How to Get Out of Pity Parties & Avoid Apathy 

Ready for the real talk I promised? I came home early to prepare for a show at Pete’s Candy Store, only to discover that my dog had become violently sick in absolutely every inch of my apartment. I will spare you all of the horrid details, only to say that I spent 45 minutes I had planned for my pre-show preparations cleaning up and spraying absolutely everything with lysol. Post-show, I spent another 30 minutes running loads of laundry and using clorox... and I mean a LOT of clorox. Normally, something like this would have completely ruined my ability to function, let alone do an entire performance. But this time, I was able to stay relatively calm, make decisions quickly and use the breathing technique I practice every day. I was able to anchor myself into a more peaceful place and attend to what was in front of me - despite the mess. This doesn’t mean I felt “stress free”, but because I navigated it in an orderly fashion, I have expanded my capacity to function under duress. This skill has proved more vital to me than almost anything else in dealing with messes both literal and figurative. In today’s blog, we are going to talk about the later and how you can become better at dealing with those not so literal sh*t-shows. 

I am someone who pays attention to themes and lessons. I pay attention to the interactions I have with other people and the themes that emerge are almost always connected. I truly believe that G-d, the Universe, Spirit (whatever you call it) sends us signs, lessons and messages that can enhance the quality of our lives - if we are alert and pay attention. Here’s the trick: you get to use any situation to either throw a pity party OR grow. Most of the time, these lessons or “growth opportunities” come in the form of a horrible circumstance, misunderstanding, or even a sick dog. The absolute worst thing we can do at these times is throw a pity party or turn to feelings of apathy. We need to take a deep breath and look for the message. Sometimes, YOU are the sign someone else needs to keep going. Sometimes it’s YOU that needs to speak encouragement into someone else’s heart. You won’t be able to be that person if you are mired in your own muck.

This past week the theme that emerged in conversation with others was ironically on apathy and how to stop throwing pity parties in the face of situations that don’t appear to be improving. In so many conversations with other people, I was hearing an apathetic sentiment arise about things related to work and life. Here is a hard, but important truth: 

Apathy is poison that will spread to your entire life. 

Is this statement too bold for you? It’s the truth. Feeling apathetic at work? It’ll roll over into your workouts. Feeling like your health doesn’t matter? You’ll start cutting corners at work. Checking out when you are around your partner? They are going to start checking out with you (which will create a whole other set of problems). Apathy is a sneaky bastard that says things like, “this will never pay off, why are you trying so hard?” and “you’ll never have the perfect body, just watch Netflix instead of going to the gym.” Apathy invites us to become a less powerful version of ourselves, and it does so in a silky, seductive, comforting voice. Sometimes, it’s most powerful arguments are even logical. You actually might be undervalued at your company or in your family. Things might not be improving. Your big project might never work. You may never have the “perfect” body. Are we depressed yet? Don’t worry, there’s good news.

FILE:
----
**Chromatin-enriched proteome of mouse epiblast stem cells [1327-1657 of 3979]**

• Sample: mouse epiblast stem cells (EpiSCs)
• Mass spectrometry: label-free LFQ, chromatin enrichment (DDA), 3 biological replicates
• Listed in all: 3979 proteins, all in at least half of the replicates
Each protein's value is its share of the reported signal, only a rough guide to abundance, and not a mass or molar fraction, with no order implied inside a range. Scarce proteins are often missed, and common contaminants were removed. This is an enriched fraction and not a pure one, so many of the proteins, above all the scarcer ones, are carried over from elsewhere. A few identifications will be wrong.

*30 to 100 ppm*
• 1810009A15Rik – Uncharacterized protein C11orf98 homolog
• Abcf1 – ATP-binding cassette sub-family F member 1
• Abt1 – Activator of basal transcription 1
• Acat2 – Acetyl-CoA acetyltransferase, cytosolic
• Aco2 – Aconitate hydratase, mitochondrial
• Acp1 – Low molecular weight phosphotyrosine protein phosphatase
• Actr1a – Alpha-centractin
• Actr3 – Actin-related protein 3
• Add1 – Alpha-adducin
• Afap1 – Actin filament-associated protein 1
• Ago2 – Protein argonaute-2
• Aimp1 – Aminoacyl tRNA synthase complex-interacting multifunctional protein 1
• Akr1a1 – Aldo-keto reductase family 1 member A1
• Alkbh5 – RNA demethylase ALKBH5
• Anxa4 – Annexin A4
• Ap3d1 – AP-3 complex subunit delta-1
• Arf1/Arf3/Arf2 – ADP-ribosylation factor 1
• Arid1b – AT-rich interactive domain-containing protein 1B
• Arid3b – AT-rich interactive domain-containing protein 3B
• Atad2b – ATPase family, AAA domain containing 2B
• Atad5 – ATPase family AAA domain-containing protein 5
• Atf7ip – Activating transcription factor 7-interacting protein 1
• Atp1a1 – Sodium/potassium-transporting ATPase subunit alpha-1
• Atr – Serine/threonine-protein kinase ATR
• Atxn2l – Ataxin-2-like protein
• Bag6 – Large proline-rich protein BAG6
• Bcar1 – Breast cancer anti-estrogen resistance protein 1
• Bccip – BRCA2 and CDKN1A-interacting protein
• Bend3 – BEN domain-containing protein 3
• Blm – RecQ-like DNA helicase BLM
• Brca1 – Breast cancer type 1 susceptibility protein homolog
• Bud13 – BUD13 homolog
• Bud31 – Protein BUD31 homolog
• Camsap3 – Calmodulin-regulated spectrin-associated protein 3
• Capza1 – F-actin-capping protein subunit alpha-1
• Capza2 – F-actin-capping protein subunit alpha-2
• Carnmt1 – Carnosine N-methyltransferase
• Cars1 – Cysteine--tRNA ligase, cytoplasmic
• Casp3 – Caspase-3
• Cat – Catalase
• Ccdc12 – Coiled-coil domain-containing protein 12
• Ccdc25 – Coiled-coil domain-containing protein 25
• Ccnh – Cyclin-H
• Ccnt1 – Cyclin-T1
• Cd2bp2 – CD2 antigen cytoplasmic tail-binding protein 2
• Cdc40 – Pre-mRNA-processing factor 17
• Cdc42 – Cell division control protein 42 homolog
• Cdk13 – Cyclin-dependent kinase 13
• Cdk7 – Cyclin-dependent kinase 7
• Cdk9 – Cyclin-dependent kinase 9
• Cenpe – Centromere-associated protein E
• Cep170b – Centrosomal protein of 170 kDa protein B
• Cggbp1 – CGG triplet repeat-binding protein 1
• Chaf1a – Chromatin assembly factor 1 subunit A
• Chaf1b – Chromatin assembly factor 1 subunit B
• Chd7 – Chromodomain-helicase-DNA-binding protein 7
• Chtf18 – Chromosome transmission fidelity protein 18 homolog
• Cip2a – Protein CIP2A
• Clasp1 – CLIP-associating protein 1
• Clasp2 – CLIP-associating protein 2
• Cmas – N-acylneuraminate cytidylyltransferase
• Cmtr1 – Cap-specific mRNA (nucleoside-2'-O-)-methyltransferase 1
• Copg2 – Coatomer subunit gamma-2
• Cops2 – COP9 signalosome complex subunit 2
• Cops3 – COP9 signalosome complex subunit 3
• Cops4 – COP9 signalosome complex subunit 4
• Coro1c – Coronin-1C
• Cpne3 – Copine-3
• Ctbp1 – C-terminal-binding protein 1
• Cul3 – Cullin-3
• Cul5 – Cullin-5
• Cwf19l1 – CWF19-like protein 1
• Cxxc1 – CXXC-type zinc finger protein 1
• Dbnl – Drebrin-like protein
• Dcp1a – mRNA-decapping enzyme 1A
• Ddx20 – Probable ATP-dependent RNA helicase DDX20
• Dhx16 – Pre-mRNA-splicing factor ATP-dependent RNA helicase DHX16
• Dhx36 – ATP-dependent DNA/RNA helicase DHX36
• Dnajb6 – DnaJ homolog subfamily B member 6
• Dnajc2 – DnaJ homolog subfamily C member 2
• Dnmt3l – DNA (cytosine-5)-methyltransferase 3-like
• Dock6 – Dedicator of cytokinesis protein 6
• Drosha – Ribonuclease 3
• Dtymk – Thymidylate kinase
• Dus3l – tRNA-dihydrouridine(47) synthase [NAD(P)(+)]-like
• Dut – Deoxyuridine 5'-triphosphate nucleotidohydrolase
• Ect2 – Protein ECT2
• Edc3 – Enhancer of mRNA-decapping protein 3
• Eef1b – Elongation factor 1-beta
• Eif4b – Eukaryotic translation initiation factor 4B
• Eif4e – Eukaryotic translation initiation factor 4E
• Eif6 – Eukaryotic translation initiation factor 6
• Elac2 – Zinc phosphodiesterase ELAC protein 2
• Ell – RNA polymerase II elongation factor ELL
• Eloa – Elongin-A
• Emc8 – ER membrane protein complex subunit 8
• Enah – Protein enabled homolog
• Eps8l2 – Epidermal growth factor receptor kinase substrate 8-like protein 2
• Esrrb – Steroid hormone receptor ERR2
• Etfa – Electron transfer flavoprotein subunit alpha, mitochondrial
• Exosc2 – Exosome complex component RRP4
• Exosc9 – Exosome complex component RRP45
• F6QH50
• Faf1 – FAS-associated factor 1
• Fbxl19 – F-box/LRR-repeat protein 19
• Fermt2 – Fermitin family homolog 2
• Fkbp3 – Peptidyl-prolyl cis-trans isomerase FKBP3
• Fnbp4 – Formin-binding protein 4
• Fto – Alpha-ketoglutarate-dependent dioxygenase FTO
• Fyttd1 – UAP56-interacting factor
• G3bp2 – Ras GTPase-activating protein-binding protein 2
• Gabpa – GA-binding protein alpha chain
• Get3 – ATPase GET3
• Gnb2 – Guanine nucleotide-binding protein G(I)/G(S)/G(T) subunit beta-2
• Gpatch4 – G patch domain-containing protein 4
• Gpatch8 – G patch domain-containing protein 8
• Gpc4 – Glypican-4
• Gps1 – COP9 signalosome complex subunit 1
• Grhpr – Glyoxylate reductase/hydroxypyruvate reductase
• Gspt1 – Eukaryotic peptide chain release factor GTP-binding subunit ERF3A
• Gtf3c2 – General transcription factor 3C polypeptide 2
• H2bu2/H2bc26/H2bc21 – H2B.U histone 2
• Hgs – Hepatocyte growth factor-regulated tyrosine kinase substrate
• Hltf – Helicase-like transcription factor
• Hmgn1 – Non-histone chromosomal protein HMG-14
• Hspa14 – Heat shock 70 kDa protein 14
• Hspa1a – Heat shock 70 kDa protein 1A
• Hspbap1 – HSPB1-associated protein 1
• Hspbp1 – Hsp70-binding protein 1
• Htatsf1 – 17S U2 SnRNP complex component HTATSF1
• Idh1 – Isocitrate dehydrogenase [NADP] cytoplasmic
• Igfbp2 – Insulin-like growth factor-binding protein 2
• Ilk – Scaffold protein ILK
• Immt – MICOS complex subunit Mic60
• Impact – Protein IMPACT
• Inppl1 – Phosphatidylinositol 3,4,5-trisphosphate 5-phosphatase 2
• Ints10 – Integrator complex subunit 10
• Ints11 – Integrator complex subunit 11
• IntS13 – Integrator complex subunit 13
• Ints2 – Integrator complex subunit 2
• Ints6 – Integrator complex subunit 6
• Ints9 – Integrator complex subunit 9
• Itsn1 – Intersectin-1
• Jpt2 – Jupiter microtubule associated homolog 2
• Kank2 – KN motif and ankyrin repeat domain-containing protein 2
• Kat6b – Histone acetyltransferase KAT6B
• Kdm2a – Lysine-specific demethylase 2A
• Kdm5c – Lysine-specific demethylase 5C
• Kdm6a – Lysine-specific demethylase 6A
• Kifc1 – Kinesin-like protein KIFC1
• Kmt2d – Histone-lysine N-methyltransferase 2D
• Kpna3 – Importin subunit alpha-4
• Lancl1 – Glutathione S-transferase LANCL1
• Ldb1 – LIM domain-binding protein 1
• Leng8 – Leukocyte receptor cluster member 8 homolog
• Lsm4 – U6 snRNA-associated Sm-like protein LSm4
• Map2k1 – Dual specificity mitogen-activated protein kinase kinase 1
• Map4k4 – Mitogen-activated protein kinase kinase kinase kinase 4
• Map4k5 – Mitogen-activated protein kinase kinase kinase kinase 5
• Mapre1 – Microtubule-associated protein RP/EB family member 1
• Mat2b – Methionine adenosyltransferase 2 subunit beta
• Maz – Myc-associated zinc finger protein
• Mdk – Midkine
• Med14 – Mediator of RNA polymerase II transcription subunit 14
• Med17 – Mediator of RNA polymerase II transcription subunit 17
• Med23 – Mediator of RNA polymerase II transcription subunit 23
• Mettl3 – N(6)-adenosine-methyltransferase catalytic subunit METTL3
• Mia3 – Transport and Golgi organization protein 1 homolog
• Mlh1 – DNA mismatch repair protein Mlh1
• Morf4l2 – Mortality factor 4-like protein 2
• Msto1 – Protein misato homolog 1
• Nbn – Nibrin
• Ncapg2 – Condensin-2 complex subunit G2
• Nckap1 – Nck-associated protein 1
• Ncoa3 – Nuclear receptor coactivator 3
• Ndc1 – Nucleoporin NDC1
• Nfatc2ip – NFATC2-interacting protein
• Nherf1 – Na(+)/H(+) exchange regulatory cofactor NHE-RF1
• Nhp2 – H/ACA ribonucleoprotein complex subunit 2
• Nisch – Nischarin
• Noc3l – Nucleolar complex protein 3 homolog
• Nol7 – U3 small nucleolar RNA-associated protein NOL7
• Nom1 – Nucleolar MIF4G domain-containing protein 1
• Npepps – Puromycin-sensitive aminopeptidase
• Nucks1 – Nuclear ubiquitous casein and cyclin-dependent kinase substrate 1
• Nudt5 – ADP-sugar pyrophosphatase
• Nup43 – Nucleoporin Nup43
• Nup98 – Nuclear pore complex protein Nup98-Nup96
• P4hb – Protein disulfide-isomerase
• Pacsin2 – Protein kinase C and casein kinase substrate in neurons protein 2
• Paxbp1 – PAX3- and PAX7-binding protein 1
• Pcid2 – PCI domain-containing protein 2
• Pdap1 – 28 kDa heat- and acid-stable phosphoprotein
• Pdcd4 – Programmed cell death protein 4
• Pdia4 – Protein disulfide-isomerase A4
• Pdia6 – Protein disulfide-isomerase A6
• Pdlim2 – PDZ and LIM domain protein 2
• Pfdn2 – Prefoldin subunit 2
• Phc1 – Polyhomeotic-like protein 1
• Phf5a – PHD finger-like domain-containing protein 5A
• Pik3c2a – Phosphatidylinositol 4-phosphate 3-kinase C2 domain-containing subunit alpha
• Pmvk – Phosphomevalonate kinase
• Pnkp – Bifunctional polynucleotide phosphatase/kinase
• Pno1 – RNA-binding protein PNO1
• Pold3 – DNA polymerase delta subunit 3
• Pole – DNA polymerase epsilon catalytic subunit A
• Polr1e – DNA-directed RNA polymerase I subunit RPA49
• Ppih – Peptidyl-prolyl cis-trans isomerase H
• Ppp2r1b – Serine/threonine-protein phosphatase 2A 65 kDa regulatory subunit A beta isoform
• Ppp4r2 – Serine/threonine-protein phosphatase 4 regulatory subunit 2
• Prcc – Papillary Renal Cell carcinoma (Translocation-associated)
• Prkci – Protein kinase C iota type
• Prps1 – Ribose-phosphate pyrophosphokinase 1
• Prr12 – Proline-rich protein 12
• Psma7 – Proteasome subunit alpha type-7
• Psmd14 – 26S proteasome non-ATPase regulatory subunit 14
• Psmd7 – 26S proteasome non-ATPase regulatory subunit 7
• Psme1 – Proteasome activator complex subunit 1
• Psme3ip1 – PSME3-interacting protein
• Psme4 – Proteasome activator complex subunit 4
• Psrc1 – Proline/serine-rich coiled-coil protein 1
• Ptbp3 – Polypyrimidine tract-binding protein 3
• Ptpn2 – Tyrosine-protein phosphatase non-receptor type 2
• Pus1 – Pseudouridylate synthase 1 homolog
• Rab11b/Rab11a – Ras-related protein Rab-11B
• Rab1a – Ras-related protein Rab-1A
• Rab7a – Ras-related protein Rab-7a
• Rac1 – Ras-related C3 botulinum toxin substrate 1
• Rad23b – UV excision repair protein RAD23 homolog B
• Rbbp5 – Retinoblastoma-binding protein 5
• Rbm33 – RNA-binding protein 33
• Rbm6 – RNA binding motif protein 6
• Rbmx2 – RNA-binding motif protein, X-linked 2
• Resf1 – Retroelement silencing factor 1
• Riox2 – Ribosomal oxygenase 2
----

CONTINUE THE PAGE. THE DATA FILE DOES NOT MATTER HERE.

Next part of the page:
Apathy cannot survive a growth mindset. 

As an employee, you WILL go through periods (if not entire seasons) where you feel underappreciated and undervalued. You will go through periods where you feel your partner doesn’t appreciate you (and vice versa) and you will have moments where you doubt your sanity and capacity for dealing with life. What can help sustain you through these times is staying committed to your own growth, and the most practical way of doing this is getting very clear on what is in your control and what is not. A common dictum when faced with unpleasant situations is to either change it, or accept it. I also believe we have two options during times like this - we can either go through difficulty and learn nothing, or we can look for the hidden treasure in it. Either way we are still in pain, so why not get something from it? Oftentimes, disguised in unpleasant situations is a priceless gift of something that toughens your mindset and expands your ability to thrive during hardships. Life is training us every day, but it’s up to us to see the lesson and use it to train our mind and spirit. If you are already in pain, please don’t waste it. Use it to grow resilience, determination and problem-solving “muscles.” You might not be grateful for the struggle, but you’ll be happy you learned the lesson. 

If you still feel stuck, here are my favorite questions for weathering a pity party: 

  • If this situation had a lesson for me, what would it be? 

  • Can I use this situation to my advantage? 

  • How can I use this obstacle to strengthen my own problem-solving skills? 

  • What skills do I need to better navigate this situation? 

If you are feeling undervalued or not supported during this season, please know that I see you and I’m here to encourage you, always. 

In love and light, 



Katherine Redlus